Paul's Passing Thoughts

Overcoming Addictions

Posted in Uncategorized by Paul M. Dohse Sr. on February 11, 2015

What is an addiction? It is safe to assume that most addictions are driven by desire. According to Psychology Today:

Addiction is a condition that results when a person ingests a substance (e.g., alcohol, cocaine, nicotine) or engages in an activity (e.g., gambling, sex, shopping) that can be pleasurable but the continued use/act of which becomes compulsive and interferes with ordinary life responsibilities, such as work, relationships, or health. Users may not be aware that their behavior is out of control and causing problems for themselves and others.

Elsewhere:

Addiction is a state characterized by compulsive engagement in rewarding stimuli, despite adverse consequences; it can be thought of as a disease or biological process leading to such behaviors. The two properties that characterize all addictive stimuli are that they are (positively) reinforcing (i.e., they increase the likelihood that a person will seek repeated exposure to them) and intrinsically rewarding (i.e., they activate the brain’s “reward pathways”, and are therefore perceived as being something positive or desirable).

How should the laity help the addicted with Scripture? The Bible describes sin as a “master.” It also describes “flesh” or the “body,” or “members” as being instrumental for holy endeavors or useful to fulfill desires that come from sin; i.e., “sinful desires” or “desires of the flesh.”  When Scripture uses “desires of the flesh” it is not stating that sinful desires come from the flesh per se, but rather sinful desires that sin is using the flesh to fulfill. Remember, at least in regard to the Christian, the “flesh” can be utilized for either good or evil. Sinful desires come from the Sin master.

The Bible also states that sin is empowered by the ability to condemn. If  condemnation is taken away, sin still exists, but its status as master has been revoked. If condemnation is removed, sin is unable to enslave.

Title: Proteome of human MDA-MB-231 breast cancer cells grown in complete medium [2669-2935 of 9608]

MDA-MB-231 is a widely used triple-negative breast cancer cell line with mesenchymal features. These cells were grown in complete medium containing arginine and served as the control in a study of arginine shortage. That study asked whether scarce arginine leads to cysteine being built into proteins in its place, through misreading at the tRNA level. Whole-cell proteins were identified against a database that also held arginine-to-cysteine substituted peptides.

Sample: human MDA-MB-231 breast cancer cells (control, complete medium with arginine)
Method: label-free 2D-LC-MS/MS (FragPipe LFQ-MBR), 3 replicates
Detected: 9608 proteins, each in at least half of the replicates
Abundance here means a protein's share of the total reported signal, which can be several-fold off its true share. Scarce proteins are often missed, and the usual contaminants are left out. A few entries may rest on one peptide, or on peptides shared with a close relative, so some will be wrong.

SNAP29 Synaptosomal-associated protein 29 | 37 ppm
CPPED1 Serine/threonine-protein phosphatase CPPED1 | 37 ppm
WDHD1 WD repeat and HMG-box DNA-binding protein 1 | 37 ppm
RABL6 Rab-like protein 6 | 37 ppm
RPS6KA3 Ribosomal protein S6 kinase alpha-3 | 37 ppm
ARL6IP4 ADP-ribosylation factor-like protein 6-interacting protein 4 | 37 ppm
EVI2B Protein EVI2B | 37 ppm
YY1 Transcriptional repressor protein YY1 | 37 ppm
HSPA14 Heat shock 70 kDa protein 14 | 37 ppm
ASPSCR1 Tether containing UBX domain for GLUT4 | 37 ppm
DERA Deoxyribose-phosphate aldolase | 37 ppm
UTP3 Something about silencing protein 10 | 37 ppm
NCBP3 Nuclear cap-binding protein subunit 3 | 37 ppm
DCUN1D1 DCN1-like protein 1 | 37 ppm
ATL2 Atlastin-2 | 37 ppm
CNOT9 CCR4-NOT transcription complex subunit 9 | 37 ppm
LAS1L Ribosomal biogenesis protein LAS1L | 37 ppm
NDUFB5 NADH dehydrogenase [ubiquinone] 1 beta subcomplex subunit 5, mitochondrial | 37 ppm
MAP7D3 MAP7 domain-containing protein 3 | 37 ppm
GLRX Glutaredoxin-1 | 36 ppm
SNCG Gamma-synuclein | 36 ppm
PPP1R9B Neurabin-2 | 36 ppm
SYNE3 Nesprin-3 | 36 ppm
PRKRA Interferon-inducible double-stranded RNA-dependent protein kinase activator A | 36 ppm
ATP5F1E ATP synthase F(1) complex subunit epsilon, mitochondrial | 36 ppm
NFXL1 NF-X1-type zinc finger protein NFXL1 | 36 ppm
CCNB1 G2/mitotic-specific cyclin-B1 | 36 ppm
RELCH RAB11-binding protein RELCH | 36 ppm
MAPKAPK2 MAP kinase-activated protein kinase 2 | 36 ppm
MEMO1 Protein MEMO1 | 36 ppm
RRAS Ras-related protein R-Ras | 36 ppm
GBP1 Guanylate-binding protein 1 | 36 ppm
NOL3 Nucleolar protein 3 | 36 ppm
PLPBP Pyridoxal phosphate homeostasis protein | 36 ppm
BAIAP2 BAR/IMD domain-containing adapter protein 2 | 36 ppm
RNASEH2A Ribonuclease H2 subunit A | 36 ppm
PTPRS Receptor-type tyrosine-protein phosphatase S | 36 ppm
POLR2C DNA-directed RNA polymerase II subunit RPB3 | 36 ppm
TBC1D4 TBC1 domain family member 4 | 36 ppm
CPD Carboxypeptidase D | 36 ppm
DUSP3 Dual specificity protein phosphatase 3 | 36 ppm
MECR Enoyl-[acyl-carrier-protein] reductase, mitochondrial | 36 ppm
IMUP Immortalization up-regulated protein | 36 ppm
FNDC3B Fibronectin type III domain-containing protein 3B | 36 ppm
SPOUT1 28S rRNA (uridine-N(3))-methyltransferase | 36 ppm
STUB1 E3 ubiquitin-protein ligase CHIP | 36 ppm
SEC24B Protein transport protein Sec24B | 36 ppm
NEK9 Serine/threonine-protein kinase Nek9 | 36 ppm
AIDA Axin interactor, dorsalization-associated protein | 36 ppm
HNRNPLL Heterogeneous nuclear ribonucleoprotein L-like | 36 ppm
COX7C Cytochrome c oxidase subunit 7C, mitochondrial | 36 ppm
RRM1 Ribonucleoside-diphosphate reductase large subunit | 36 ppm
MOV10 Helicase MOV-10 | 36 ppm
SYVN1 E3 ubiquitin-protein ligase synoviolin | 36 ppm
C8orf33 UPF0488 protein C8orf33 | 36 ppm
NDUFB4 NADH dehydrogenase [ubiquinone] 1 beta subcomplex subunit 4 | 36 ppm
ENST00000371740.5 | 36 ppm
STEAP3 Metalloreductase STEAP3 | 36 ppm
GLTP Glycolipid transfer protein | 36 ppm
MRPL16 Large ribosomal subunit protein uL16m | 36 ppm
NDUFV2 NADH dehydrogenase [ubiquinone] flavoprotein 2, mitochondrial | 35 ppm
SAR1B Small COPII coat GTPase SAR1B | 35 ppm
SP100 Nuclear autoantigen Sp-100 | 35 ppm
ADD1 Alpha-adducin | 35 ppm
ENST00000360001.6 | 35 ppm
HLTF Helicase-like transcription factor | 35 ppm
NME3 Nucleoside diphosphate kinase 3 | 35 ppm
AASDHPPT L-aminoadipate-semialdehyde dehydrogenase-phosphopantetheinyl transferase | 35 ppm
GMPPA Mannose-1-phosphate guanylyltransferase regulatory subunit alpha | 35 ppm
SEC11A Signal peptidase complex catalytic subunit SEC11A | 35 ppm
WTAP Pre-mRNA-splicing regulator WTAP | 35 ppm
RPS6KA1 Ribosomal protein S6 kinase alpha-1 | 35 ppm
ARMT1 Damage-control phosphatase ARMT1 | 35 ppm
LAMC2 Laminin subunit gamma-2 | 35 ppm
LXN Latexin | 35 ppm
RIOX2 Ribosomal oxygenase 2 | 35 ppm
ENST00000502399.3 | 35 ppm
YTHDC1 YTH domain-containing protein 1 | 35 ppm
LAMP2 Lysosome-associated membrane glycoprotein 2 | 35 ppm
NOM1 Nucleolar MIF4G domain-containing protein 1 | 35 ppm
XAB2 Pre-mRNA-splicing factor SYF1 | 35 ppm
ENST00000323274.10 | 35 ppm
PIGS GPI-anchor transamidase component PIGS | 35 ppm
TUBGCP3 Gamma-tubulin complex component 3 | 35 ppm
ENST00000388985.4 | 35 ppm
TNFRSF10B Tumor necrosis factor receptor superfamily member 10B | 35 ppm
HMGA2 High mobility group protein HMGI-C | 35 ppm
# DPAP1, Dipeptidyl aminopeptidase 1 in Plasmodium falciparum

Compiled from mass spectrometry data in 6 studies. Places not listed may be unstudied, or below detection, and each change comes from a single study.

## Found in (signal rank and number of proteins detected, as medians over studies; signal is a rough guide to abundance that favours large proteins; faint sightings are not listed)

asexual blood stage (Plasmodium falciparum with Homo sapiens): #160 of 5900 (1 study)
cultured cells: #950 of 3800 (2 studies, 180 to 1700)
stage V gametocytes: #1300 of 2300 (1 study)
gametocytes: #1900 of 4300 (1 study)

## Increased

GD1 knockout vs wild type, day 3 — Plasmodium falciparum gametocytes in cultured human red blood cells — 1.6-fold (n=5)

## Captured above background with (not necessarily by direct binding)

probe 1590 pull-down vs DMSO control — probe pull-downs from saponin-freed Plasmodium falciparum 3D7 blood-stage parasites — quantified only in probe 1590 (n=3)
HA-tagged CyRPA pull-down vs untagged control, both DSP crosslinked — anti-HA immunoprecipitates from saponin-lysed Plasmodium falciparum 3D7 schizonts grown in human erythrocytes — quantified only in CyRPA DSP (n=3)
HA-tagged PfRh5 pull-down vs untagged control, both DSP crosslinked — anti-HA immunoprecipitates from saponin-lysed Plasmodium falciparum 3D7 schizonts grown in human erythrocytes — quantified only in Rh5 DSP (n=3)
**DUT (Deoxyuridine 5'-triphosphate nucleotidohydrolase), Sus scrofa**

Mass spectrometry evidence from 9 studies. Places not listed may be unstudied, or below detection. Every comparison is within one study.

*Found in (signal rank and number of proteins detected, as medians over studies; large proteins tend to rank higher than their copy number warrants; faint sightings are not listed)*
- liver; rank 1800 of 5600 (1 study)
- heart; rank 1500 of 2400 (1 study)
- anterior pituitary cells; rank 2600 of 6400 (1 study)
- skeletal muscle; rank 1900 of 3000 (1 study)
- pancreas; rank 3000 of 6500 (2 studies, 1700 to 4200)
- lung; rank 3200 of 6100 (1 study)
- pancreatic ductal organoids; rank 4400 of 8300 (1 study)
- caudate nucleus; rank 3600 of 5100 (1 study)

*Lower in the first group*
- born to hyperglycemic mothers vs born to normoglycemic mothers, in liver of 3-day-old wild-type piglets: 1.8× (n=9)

1Corithians 15:56 – The sting of death is sin, and the power of sin is the law. 57 But thanks be to God, who gives us the victory through our Lord Jesus Christ.

Those who are under law are under condemnation, and the Bible also states that Christ came to end the law. Those who believe in Christ have been “purchased” by His blood, and we no longer belong to the Sin master. The Bible uses the slave/master terminology to describe the transaction. And somehow, sin is stripped of its power to enslave when it can no longer use desires to provoke God through the members of the individual. Here is an example of sin as slavemaster:

Genesis 4:6 – The Lord said to Cain, “Why are you angry, and why has your face fallen? 7 If you do well, will you not be accepted? And if you do not do well, sin is crouching at the door. Its desire is for you, but you must rule over it.”

Sin desires to rule over the individual, and it uses desire to tempt.

James 1:13 – Let no one say when he is tempted, “I am being tempted by God,” for God cannot be tempted with evil, and he himself tempts no one. 14 But each person is tempted when he is lured and enticed by his own desire. 15 Then desire when it has conceived gives birth to sin, and sin when it is fully grown brings forth death.

Therefore, it is no surprise that the apostle Paul informs us that we become enslaved to whatever we obey. Obeying sinful desires results in being enslaved to the desire. What follows is the whole chapter of Romans 6, and it is a long citation and encompasses all that we have discussed so far.

Romans 6:1 – What shall we say then? Are we to continue in sin that grace may abound? 2 By no means! How can we who died to sin still live in it? 3 Do you not know that all of us who have been baptized into Christ Jesus were baptized into his death? 4 We were buried therefore with him by baptism into death, in order that, just as Christ was raised from the dead by the glory of the Father, we too might walk in newness of life.

5 For if we have been united with him in a death like his, we shall certainly be united with him in a resurrection like his. 6 We know that our old self[a] was crucified with him in order that the body of sin might be brought to nothing, so that we would no longer be enslaved to sin. 7 For one who has died has been set free from sin. 8 Now if we have died with Christ, we believe that we will also live with him. 9 We know that Christ, being raised from the dead, will never die again; death no longer has dominion over him. 10 For the death he died he died to sin, once for all, but the life he lives he lives to God. 11 So you also must consider yourselves dead to sin and alive to God in Christ Jesus.